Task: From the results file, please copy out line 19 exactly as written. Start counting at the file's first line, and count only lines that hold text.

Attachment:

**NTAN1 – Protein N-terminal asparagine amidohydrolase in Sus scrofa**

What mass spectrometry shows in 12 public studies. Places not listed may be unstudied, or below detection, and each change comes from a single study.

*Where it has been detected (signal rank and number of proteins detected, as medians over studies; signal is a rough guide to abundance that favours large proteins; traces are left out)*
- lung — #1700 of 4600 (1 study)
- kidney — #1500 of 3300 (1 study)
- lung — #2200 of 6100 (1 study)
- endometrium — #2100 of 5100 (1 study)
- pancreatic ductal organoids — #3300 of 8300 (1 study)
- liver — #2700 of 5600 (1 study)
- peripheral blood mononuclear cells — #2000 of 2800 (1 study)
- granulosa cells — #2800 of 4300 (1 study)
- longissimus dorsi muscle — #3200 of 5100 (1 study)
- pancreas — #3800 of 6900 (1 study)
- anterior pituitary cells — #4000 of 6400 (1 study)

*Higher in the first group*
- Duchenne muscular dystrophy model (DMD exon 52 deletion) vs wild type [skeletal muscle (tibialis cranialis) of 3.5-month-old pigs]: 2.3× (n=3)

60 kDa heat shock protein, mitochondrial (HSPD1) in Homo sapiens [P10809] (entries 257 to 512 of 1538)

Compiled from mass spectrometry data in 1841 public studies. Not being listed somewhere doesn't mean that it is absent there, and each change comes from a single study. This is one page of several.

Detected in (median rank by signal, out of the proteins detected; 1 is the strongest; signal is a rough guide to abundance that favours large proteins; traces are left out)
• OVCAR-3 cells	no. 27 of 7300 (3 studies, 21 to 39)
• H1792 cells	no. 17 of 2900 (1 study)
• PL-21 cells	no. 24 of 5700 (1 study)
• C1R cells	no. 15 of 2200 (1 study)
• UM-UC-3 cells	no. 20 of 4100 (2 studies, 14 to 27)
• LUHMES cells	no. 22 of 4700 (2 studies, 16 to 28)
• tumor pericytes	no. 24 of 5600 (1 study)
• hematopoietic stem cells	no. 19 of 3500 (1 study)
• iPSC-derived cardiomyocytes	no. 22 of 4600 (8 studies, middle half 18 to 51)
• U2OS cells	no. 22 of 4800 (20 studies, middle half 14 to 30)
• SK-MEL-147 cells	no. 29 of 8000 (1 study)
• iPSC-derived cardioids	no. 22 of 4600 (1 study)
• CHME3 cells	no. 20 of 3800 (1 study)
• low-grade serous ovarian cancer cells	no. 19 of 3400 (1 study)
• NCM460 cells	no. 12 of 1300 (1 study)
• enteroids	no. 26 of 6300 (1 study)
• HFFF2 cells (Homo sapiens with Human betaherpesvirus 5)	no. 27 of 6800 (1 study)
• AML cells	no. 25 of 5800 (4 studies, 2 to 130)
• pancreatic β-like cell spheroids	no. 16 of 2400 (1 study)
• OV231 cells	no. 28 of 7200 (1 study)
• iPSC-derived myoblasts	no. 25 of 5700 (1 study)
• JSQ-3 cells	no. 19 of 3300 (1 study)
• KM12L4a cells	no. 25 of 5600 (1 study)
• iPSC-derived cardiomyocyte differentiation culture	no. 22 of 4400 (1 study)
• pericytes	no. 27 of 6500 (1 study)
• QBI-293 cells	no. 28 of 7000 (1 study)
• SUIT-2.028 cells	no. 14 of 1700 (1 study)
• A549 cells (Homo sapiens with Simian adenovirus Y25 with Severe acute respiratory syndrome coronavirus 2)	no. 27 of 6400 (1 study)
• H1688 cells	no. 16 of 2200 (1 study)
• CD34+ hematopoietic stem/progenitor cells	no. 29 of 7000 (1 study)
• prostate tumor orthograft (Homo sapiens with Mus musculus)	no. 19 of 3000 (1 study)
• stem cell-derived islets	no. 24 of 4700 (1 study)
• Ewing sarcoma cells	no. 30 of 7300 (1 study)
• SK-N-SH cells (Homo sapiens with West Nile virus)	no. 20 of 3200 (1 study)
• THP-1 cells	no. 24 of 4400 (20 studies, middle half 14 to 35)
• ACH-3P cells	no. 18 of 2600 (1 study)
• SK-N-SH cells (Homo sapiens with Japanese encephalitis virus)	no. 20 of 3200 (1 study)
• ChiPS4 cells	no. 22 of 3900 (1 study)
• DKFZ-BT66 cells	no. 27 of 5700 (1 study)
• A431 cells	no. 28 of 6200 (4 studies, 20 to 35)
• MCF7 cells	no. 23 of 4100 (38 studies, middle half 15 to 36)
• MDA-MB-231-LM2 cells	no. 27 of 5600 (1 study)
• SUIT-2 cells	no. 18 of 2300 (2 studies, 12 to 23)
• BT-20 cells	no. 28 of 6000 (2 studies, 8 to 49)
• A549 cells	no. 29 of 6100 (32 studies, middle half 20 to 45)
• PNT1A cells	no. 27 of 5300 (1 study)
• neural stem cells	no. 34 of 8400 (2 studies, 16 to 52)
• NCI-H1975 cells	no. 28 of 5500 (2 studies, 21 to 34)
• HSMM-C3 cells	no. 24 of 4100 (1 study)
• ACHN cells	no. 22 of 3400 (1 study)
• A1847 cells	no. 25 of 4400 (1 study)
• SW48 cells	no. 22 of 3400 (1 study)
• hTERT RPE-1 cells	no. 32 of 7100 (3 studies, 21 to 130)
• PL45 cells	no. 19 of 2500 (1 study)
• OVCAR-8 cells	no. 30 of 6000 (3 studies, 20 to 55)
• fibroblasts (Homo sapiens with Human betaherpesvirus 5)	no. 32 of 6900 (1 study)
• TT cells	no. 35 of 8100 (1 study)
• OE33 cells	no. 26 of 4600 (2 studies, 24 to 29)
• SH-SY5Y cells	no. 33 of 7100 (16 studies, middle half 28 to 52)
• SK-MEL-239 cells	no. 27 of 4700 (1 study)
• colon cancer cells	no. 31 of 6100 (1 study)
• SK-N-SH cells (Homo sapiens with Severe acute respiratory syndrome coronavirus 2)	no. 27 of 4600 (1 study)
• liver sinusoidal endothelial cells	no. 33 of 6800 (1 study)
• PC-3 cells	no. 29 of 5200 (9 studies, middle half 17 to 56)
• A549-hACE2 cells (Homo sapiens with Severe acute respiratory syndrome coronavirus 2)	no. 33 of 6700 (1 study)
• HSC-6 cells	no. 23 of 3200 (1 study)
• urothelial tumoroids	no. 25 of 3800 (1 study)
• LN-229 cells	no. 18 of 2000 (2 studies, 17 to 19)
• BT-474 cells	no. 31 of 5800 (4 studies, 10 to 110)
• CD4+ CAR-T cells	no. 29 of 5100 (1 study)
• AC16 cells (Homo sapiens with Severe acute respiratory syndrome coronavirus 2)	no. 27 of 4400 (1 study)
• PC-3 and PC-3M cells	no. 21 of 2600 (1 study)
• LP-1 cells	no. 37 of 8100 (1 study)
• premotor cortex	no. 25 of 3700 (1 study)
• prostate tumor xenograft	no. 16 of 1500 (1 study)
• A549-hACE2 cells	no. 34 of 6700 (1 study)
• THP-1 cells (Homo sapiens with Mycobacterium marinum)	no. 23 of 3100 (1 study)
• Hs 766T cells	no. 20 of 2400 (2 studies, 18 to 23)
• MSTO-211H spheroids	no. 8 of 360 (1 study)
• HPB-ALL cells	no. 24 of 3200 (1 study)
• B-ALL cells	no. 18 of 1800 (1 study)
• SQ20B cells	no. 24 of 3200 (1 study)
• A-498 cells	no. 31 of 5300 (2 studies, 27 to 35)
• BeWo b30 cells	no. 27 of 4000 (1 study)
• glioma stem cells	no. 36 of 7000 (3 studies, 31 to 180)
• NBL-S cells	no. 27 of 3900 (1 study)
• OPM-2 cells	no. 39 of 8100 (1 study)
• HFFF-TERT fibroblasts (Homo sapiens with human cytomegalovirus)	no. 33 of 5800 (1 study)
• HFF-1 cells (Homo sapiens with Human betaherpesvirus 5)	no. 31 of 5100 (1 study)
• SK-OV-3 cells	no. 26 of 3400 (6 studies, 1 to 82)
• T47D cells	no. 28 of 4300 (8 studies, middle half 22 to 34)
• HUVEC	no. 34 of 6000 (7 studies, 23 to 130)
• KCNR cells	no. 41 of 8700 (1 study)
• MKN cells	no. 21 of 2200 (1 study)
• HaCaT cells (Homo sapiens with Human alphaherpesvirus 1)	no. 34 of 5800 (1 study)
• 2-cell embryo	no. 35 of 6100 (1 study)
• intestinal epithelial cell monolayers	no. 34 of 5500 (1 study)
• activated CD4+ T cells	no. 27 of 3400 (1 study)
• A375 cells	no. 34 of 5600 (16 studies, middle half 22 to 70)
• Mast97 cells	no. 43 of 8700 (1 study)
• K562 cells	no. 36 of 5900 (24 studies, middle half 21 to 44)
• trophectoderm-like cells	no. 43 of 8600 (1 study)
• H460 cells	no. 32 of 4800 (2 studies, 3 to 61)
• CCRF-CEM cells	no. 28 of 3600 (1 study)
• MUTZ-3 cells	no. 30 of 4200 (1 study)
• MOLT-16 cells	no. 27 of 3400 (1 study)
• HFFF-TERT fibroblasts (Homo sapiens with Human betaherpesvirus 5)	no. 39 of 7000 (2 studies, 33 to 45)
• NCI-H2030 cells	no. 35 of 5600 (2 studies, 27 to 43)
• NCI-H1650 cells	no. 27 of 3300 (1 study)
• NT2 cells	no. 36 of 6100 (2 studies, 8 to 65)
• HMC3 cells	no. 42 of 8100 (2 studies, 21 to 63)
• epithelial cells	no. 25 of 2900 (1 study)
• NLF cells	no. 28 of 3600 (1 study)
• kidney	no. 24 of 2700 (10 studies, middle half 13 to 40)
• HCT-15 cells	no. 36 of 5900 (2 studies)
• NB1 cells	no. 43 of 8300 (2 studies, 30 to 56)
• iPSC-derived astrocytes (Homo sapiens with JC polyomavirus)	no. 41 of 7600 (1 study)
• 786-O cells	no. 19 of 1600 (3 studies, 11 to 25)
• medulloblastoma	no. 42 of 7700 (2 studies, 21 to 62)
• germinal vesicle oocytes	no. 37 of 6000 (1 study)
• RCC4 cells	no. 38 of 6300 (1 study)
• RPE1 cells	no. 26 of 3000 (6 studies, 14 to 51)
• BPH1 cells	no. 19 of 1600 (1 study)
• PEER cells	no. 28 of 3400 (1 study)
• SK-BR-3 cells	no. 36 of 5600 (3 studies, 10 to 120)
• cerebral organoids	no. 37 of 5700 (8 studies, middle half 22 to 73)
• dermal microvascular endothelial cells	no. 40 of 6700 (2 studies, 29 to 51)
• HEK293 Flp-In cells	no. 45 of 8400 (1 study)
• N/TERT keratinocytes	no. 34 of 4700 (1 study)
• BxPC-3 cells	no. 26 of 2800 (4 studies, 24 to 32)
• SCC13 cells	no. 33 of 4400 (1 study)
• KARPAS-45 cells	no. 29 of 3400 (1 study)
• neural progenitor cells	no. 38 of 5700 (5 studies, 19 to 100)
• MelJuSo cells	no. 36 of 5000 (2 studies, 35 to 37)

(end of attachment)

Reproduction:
Detected in (median rank by signal, out of the proteins detected; 1 is the strongest; signal is a rough guide to abundance that favours large proteins; traces are left out)